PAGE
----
Title

Defining Limits of Treatment with Humanized Neutralizing Monoclonal Antibody for West Nile Virus Neurological Infection in a Hamster Model

Document Type

Article

Journal/Book Title/Conference

Antimicrobial Agents and Chemotherapy

Volume

51

Issue

7

Publisher

American Society for Microbiology

Publication Date

2007

First Page

2396

Last Page

2402

DOI

10.1128/AAC.00147-07

Abstract

A potent anti-West Nile virus (anti-WNV)-neutralizing humanized monoclonal antibody, hE16, was previously shown to improve the survival of WNV-infected hamsters when it was administered intraperitoneally (i.p.), even after the virus had infected neurons in the brain. In this study, we evaluated the therapeutic limit of hE16 for the treatment of WNV infection in hamsters by comparing single-dose peripheral (i.p.) therapy with direct administration into the pons through a convection-enhanced delivery (CED) system. At day 5 after infection, treatments with hE16 by the peripheral and the CED routes were equally effective at reducing morbidity and mortality. In contrast, at day 6 only the treatment by the CED route protected the hamsters from lethal infection. These experiments suggest that hE16 can directly control WNV infection in the central nervous system. In support of this, hE16 administered i.p. was detected in a time-dependent manner in the serum, cerebrospinal fluid (CSF), cerebral cortex, brain stem, and spinal cord in CSF. A linear relationship between the hE16 dose and the concentration in serum was observed, and maximal therapeutic activity occurred at doses of 0.32 mg/kg of body weight or higher, which produced serum hE16 concentrations of 1.3 µg/ml or higher. Overall, these data suggest that in hamsters hE16 can ameliorate neurological disease after significant viral replication has occurred, although there is a time window that limits therapeutic efficacy.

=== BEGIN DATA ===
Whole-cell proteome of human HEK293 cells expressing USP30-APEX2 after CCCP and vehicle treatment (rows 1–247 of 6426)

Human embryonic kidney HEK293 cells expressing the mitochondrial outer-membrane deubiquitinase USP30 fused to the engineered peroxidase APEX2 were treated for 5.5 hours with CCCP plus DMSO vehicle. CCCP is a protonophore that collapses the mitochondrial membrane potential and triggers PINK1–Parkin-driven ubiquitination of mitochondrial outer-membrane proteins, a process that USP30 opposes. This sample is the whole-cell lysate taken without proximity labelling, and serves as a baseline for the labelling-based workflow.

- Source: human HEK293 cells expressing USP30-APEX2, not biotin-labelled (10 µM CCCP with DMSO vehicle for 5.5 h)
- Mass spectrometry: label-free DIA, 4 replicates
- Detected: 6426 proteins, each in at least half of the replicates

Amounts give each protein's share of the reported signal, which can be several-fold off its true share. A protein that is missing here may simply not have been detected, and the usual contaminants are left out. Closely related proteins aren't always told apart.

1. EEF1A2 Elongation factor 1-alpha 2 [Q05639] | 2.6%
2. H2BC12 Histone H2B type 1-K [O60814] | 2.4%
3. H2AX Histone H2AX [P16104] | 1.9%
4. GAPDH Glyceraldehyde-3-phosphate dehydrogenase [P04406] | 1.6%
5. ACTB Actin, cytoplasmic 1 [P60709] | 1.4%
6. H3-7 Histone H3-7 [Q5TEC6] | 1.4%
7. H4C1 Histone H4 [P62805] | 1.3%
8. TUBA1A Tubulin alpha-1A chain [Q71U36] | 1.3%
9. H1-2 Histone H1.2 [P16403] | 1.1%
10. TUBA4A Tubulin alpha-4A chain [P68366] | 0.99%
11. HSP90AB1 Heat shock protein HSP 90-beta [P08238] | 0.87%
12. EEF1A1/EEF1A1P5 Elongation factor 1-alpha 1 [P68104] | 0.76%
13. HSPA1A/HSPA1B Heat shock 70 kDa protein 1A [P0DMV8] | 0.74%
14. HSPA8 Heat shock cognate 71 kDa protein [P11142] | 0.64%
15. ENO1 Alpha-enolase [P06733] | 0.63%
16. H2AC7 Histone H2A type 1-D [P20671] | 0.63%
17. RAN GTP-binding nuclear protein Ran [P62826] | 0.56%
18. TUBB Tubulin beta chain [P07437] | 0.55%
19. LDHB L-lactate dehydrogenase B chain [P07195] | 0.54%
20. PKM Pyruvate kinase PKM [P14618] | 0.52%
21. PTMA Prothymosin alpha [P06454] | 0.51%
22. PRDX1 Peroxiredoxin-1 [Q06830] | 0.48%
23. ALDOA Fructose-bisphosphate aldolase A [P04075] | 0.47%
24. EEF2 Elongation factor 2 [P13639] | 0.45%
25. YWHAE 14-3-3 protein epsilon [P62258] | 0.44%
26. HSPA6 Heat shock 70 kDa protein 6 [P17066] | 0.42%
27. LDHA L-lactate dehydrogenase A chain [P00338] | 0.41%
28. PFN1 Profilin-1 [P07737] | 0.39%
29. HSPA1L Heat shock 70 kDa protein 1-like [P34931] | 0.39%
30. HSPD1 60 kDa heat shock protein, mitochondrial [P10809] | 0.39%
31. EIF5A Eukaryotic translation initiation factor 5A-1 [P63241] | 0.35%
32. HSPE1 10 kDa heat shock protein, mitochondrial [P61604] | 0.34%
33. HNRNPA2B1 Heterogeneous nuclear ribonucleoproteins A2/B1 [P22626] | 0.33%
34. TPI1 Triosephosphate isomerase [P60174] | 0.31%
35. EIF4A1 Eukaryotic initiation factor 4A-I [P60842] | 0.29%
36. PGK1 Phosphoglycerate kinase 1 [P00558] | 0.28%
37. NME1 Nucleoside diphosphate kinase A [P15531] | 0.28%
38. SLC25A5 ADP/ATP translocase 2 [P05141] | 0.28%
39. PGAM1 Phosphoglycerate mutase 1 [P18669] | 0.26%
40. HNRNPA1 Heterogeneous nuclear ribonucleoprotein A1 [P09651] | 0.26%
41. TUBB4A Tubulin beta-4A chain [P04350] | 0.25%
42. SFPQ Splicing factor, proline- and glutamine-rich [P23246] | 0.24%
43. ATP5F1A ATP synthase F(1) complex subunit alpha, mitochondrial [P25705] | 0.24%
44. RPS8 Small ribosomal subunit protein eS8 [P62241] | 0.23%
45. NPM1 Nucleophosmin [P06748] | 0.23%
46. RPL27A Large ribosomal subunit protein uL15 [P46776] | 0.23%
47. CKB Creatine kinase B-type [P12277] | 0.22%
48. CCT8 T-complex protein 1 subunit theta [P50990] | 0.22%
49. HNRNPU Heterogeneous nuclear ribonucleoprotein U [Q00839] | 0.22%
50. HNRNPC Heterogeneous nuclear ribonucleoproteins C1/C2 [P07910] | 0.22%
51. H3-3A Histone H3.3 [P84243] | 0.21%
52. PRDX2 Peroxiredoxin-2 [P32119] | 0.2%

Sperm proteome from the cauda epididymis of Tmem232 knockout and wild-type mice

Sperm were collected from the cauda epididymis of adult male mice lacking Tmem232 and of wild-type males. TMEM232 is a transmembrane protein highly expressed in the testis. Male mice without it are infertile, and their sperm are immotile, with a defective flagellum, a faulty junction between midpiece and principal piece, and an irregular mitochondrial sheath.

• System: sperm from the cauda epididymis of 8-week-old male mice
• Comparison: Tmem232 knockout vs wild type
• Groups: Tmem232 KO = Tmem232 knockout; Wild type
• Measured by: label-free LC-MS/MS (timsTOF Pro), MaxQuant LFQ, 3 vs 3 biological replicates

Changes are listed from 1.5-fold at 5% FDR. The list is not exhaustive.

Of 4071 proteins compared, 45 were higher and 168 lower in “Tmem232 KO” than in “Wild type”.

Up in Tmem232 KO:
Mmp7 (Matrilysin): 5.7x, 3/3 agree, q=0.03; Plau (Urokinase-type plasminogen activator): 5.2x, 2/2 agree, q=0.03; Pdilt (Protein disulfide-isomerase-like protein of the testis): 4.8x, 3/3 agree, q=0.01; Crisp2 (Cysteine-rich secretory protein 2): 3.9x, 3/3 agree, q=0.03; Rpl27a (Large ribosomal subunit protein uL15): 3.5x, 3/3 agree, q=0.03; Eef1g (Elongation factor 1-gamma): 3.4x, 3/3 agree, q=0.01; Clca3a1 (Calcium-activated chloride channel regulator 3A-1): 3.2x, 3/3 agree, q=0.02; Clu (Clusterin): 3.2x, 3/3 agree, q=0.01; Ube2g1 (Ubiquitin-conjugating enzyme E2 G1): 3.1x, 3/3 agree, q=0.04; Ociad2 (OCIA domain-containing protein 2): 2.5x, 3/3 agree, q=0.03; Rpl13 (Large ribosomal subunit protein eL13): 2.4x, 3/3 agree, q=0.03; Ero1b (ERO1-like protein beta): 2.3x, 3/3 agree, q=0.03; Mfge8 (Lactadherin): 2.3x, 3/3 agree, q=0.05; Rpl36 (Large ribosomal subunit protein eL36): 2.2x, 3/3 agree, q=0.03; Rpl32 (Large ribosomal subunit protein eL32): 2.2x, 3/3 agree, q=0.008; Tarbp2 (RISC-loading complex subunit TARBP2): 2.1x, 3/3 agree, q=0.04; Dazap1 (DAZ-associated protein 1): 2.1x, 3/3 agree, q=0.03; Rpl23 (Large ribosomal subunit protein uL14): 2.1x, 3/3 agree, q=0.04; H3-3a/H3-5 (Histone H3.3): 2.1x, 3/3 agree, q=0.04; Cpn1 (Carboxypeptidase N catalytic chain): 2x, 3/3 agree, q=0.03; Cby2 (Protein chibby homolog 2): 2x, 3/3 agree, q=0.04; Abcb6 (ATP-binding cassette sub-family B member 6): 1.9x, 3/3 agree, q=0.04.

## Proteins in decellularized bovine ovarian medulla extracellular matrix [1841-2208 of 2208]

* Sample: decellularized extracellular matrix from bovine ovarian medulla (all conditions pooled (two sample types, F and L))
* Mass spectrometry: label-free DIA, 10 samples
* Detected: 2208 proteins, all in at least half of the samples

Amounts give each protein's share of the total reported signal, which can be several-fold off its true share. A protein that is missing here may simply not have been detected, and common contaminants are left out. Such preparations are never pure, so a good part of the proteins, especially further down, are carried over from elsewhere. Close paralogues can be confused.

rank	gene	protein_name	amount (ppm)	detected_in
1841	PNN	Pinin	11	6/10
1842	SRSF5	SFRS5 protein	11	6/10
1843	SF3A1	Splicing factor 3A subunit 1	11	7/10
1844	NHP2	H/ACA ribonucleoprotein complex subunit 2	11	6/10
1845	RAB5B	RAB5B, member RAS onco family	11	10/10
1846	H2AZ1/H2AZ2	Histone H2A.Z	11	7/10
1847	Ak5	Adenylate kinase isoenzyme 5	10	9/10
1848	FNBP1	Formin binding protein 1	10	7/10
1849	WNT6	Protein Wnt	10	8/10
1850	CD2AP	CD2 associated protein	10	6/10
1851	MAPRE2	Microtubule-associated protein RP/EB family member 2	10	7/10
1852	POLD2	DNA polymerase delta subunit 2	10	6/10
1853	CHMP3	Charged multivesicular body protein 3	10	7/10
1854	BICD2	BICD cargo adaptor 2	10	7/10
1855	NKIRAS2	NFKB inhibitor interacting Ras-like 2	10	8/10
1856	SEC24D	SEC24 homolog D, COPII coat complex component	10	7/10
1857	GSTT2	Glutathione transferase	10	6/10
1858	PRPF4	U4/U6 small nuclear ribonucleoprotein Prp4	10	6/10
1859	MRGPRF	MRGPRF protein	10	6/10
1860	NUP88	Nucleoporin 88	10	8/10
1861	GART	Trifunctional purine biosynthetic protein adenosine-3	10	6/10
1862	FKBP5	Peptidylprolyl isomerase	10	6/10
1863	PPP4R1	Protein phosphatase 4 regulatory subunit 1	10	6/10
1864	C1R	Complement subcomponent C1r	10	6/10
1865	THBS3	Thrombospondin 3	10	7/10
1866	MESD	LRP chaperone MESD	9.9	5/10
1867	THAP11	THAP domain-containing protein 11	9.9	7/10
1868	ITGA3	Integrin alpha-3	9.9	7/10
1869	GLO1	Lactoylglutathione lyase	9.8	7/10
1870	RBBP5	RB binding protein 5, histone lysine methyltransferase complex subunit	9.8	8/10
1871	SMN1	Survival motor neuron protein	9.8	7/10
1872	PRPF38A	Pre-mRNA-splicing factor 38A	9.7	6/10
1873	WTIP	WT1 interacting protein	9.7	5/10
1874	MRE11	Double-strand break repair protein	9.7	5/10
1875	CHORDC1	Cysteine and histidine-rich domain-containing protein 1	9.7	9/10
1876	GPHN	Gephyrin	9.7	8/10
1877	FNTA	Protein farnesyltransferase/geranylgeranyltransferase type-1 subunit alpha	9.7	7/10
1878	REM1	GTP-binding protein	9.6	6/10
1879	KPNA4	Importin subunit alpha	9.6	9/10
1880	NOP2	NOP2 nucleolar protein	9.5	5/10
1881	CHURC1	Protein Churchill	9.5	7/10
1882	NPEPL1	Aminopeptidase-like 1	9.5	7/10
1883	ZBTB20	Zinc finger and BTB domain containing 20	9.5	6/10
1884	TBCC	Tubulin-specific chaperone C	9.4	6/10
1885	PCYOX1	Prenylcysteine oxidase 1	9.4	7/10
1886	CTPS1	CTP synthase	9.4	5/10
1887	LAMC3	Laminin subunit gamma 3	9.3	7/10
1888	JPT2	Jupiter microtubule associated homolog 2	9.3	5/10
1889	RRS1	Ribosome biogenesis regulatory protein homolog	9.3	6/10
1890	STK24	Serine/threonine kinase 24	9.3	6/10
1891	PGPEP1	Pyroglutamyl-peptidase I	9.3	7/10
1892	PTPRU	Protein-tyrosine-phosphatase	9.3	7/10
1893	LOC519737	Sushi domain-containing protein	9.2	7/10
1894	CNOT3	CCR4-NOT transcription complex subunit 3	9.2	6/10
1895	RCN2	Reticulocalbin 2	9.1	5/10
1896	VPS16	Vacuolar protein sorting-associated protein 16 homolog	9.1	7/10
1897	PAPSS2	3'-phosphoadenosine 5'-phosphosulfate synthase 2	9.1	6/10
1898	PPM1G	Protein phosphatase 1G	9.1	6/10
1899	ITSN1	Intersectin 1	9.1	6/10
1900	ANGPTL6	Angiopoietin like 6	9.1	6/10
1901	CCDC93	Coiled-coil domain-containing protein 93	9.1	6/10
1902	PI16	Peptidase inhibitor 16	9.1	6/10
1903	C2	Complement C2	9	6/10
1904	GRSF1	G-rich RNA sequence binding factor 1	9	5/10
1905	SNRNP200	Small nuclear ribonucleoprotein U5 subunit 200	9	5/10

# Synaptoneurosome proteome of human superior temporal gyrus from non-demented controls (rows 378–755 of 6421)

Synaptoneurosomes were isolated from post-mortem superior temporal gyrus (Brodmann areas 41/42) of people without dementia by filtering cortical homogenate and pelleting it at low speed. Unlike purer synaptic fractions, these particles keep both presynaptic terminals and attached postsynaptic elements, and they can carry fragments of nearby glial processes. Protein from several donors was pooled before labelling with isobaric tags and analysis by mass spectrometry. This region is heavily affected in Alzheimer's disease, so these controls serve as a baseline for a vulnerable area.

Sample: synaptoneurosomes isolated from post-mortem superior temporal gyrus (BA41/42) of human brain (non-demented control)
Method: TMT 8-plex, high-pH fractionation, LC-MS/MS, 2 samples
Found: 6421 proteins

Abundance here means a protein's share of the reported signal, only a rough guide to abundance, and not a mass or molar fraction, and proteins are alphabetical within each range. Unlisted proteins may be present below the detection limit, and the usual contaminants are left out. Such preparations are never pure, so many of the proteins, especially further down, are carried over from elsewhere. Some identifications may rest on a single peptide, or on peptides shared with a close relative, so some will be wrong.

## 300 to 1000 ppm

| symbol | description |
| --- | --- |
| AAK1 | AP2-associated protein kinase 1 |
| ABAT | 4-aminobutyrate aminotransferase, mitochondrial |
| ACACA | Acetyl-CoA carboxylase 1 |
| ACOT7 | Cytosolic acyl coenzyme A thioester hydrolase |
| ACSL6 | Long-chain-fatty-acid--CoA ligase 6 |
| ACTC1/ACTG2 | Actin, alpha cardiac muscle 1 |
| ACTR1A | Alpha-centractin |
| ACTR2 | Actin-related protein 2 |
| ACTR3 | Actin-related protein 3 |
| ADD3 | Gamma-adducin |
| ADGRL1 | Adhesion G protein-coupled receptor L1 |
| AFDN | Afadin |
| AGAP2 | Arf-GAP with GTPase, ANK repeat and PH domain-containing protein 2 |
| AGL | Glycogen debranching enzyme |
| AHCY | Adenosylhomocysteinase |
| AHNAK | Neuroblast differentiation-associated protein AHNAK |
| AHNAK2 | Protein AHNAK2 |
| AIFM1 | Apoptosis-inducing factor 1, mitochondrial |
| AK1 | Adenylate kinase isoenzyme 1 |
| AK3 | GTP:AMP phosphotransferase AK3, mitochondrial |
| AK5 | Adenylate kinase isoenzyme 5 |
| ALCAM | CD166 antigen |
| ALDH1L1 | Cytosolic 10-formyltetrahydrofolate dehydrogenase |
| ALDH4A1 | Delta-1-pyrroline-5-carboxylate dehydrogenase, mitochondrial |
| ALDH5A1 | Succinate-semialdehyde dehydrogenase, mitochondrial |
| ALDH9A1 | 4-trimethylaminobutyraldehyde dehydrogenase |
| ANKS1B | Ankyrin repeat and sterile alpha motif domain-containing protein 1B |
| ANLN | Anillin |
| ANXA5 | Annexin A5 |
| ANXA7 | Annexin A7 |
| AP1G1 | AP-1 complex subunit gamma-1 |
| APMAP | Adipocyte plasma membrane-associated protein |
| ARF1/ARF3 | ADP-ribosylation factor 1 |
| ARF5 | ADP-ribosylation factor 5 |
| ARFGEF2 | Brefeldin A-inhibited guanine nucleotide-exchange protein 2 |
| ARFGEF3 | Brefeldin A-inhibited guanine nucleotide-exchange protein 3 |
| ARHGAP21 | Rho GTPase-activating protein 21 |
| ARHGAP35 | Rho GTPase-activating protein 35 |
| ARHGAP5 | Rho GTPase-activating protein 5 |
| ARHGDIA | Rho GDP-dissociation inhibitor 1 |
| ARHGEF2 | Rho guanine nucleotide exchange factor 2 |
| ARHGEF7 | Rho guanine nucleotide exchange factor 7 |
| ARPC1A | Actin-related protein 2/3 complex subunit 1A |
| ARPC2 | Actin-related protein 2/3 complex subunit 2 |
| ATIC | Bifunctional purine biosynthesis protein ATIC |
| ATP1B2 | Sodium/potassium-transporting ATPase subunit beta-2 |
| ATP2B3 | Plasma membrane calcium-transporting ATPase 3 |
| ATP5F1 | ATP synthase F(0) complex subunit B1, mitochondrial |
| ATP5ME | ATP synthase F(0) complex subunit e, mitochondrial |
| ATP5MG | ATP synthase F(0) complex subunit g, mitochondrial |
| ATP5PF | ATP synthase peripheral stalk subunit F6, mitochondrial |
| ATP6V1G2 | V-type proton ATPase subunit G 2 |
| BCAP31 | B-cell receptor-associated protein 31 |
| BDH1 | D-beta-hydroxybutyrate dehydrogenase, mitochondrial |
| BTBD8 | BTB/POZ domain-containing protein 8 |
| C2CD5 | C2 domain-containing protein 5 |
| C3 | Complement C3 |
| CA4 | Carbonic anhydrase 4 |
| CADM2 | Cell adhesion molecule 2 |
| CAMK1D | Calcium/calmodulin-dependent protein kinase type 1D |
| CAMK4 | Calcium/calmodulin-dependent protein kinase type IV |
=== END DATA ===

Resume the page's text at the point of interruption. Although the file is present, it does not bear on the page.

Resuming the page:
Comments

Originally published by the American Society for Microbiology. Publisher's PDF and HTML fulltext available through remote link.